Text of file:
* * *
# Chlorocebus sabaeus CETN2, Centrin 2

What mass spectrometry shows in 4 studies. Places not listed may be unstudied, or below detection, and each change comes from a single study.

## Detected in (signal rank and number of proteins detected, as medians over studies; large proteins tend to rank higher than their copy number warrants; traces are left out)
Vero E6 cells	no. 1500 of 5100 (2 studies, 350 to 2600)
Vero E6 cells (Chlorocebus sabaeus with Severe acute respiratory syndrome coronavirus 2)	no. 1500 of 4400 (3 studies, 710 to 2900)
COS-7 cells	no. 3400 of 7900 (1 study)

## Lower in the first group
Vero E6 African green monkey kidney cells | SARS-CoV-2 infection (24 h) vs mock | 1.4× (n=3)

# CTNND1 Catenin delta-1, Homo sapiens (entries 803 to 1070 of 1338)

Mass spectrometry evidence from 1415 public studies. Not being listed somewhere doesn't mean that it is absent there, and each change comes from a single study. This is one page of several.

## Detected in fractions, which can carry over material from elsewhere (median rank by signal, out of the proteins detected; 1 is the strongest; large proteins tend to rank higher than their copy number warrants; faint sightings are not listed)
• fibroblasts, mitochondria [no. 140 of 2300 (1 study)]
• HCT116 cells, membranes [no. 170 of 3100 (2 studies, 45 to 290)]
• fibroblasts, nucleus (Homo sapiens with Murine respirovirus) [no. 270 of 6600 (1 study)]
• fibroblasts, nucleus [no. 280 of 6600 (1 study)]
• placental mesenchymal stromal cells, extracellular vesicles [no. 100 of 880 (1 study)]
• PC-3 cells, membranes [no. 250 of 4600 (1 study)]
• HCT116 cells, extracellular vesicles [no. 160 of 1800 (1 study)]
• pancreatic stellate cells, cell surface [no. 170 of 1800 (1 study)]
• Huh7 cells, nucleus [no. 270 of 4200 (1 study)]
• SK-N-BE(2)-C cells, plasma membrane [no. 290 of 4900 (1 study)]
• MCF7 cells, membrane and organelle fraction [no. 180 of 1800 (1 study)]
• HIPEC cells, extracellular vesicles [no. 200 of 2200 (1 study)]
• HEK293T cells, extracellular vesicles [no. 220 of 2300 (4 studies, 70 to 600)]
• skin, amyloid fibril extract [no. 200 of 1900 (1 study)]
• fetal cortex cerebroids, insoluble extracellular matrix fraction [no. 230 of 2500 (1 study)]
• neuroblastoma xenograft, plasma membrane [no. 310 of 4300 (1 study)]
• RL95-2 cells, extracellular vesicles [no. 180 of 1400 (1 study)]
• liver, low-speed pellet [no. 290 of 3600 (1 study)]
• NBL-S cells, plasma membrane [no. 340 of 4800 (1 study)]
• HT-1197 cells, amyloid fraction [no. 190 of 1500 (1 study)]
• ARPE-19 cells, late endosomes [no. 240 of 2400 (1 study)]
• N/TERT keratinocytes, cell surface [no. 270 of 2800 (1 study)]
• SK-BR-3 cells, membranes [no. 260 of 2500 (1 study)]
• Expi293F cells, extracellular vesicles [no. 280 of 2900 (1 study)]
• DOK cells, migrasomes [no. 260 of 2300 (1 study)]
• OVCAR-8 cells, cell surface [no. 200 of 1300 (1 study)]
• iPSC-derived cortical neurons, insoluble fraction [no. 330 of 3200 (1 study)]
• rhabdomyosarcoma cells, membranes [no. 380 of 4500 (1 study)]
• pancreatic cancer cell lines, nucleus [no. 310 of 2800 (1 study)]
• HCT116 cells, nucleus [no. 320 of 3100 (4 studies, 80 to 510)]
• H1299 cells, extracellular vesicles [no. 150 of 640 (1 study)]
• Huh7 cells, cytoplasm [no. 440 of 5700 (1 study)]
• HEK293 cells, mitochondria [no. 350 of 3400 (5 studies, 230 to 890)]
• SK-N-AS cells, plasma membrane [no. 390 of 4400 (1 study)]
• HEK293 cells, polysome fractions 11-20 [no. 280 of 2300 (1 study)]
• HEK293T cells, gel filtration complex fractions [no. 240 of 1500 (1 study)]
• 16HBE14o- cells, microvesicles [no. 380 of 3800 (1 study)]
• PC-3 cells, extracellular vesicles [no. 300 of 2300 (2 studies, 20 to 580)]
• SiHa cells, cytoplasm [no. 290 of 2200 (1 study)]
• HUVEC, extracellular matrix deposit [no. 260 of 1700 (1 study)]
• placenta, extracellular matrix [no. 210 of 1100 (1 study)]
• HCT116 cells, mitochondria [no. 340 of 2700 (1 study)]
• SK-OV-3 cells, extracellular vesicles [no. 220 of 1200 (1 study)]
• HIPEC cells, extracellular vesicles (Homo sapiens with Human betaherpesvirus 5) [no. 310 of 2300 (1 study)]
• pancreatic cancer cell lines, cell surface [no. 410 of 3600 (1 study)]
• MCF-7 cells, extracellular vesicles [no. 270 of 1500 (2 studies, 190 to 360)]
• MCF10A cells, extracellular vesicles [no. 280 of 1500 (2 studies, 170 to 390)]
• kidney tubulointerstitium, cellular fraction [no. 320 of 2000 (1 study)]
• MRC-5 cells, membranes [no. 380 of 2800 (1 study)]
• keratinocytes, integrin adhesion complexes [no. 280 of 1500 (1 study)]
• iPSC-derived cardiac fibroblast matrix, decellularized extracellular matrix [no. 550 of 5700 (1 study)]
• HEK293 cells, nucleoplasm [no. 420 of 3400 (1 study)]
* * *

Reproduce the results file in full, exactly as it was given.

# Chlorocebus sabaeus CETN2, Centrin 2

What mass spectrometry shows in 4 studies. Places not listed may be unstudied, or below detection, and each change comes from a single study.

## Detected in (signal rank and number of proteins detected, as medians over studies; large proteins tend to rank higher than their copy number warrants; traces are left out)
Vero E6 cells	no. 1500 of 5100 (2 studies, 350 to 2600)
Vero E6 cells (Chlorocebus sabaeus with Severe acute respiratory syndrome coronavirus 2)	no. 1500 of 4400 (3 studies, 710 to 2900)
COS-7 cells	no. 3400 of 7900 (1 study)

## Lower in the first group
Vero E6 African green monkey kidney cells | SARS-CoV-2 infection (24 h) vs mock | 1.4× (n=3)

# CTNND1 Catenin delta-1, Homo sapiens (entries 803 to 1070 of 1338)

Mass spectrometry evidence from 1415 public studies. Not being listed somewhere doesn't mean that it is absent there, and each change comes from a single study. This is one page of several.

## Detected in fractions, which can carry over material from elsewhere (median rank by signal, out of the proteins detected; 1 is the strongest; large proteins tend to rank higher than their copy number warrants; faint sightings are not listed)
• fibroblasts, mitochondria [no. 140 of 2300 (1 study)]
• HCT116 cells, membranes [no. 170 of 3100 (2 studies, 45 to 290)]
• fibroblasts, nucleus (Homo sapiens with Murine respirovirus) [no. 270 of 6600 (1 study)]
• fibroblasts, nucleus [no. 280 of 6600 (1 study)]
• placental mesenchymal stromal cells, extracellular vesicles [no. 100 of 880 (1 study)]
• PC-3 cells, membranes [no. 250 of 4600 (1 study)]
• HCT116 cells, extracellular vesicles [no. 160 of 1800 (1 study)]
• pancreatic stellate cells, cell surface [no. 170 of 1800 (1 study)]
• Huh7 cells, nucleus [no. 270 of 4200 (1 study)]
• SK-N-BE(2)-C cells, plasma membrane [no. 290 of 4900 (1 study)]
• MCF7 cells, membrane and organelle fraction [no. 180 of 1800 (1 study)]
• HIPEC cells, extracellular vesicles [no. 200 of 2200 (1 study)]
• HEK293T cells, extracellular vesicles [no. 220 of 2300 (4 studies, 70 to 600)]
• skin, amyloid fibril extract [no. 200 of 1900 (1 study)]
• fetal cortex cerebroids, insoluble extracellular matrix fraction [no. 230 of 2500 (1 study)]
• neuroblastoma xenograft, plasma membrane [no. 310 of 4300 (1 study)]
• RL95-2 cells, extracellular vesicles [no. 180 of 1400 (1 study)]
• liver, low-speed pellet [no. 290 of 3600 (1 study)]
• NBL-S cells, plasma membrane [no. 340 of 4800 (1 study)]
• HT-1197 cells, amyloid fraction [no. 190 of 1500 (1 study)]
• ARPE-19 cells, late endosomes [no. 240 of 2400 (1 study)]
• N/TERT keratinocytes, cell surface [no. 270 of 2800 (1 study)]
• SK-BR-3 cells, membranes [no. 260 of 2500 (1 study)]
• Expi293F cells, extracellular vesicles [no. 280 of 2900 (1 study)]
• DOK cells, migrasomes [no. 260 of 2300 (1 study)]
• OVCAR-8 cells, cell surface [no. 200 of 1300 (1 study)]
• iPSC-derived cortical neurons, insoluble fraction [no. 330 of 3200 (1 study)]
• rhabdomyosarcoma cells, membranes [no. 380 of 4500 (1 study)]
• pancreatic cancer cell lines, nucleus [no. 310 of 2800 (1 study)]
• HCT116 cells, nucleus [no. 320 of 3100 (4 studies, 80 to 510)]
• H1299 cells, extracellular vesicles [no. 150 of 640 (1 study)]
• Huh7 cells, cytoplasm [no. 440 of 5700 (1 study)]
• HEK293 cells, mitochondria [no. 350 of 3400 (5 studies, 230 to 890)]
• SK-N-AS cells, plasma membrane [no. 390 of 4400 (1 study)]
• HEK293 cells, polysome fractions 11-20 [no. 280 of 2300 (1 study)]
• HEK293T cells, gel filtration complex fractions [no. 240 of 1500 (1 study)]
• 16HBE14o- cells, microvesicles [no. 380 of 3800 (1 study)]
• PC-3 cells, extracellular vesicles [no. 300 of 2300 (2 studies, 20 to 580)]
• SiHa cells, cytoplasm [no. 290 of 2200 (1 study)]
• HUVEC, extracellular matrix deposit [no. 260 of 1700 (1 study)]
• placenta, extracellular matrix [no. 210 of 1100 (1 study)]
• HCT116 cells, mitochondria [no. 340 of 2700 (1 study)]
• SK-OV-3 cells, extracellular vesicles [no. 220 of 1200 (1 study)]
• HIPEC cells, extracellular vesicles (Homo sapiens with Human betaherpesvirus 5) [no. 310 of 2300 (1 study)]
• pancreatic cancer cell lines, cell surface [no. 410 of 3600 (1 study)]
• MCF-7 cells, extracellular vesicles [no. 270 of 1500 (2 studies, 190 to 360)]
• MCF10A cells, extracellular vesicles [no. 280 of 1500 (2 studies, 170 to 390)]
• kidney tubulointerstitium, cellular fraction [no. 320 of 2000 (1 study)]
• MRC-5 cells, membranes [no. 380 of 2800 (1 study)]
• keratinocytes, integrin adhesion complexes [no. 280 of 1500 (1 study)]
• iPSC-derived cardiac fibroblast matrix, decellularized extracellular matrix [no. 550 of 5700 (1 study)]
• HEK293 cells, nucleoplasm [no. 420 of 3400 (1 study)]